Dr. Krista Burris and her husband recently received the coronavirus vaccine.
Her husbands appointment was scheduled online through a county clinic, and they were surprised to learn the site didn’t automatically schedule their patients for a second dose after their first vaccination.
“It was surprising. Just based on how difficult it was to get an appointment that they wouldn’t have come up with a system to sort of plan for the second shot, especially for a vaccine that has a very specific day for when you’re supposed to get that second shot,” said Dr. Burris, with Coachella Valley Direct Primary Care.
Patients have to book the second session through the county’s website, just like they did for the first.
The only problem is, thousands of appointments have filled up in a matter of hours, and all appointments are filled through Friday.
Now Dr. Burris is worried her husband and members of group 1A will have a hard time finding an opening online for their second shot, as they compete with thousands of other valley residents.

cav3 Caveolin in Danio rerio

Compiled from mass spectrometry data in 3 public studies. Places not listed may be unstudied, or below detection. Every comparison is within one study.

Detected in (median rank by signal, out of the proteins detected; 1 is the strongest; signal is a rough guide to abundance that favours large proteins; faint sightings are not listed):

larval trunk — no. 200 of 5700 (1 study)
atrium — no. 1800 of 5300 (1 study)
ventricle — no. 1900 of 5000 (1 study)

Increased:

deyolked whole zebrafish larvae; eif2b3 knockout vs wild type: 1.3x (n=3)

“That’s a little concerning that this large group of vulnerable people will get either delayed or miss second doses,” said Dr. Burke.
County health officials recognize the community’s concerns, they say the number of appointments should increase soon.
“We are adding clinics as we get more vaccines, so I’m just asking people to be patient to keep checking on our website,” said Kim Saruwatari, Director of Public Health for Riverside County.
But what happens if a patient is unable to make an appointment for the recommended return date?
“It’s okay if you get it four weeks after or five weeks after,” said Dr. Geoffrey Leung, Chief of family medicine for Riverside University Health system. “If people miss their second dose for some reason it’s okay to reschedule that without having to restart the series.”
And are patients protected between vaccinations?
“With the Pfizer vaccine, after one dose and at about two weeks after, you probably have about 50 percent protection. With the Moderna vaccine a little after two weeks out you probably will have 80 percent protection, but that second dose gets you to 94 or 95 percent.”
With this data in mind, Dr. Burris believes the county should make the at-risk community looking for a second dose a top priority.
“If they’re not sure if they’re going to have enough vaccine to actually do both, then they should prioritize the second shots and maybe take a couple week break to catch up,” said Dr. Burris.
When asked if Riverside County Health considered prioritizing second doses, they provided this statement:
“At this time, the county is distributing all vaccine within a few days of receiving it for any appointment – first or second dose. We are working with the state to address the concerns regarding the second dose and will update as soon as more information is available.”
New appointment times and clinics will be listed on the county’s website.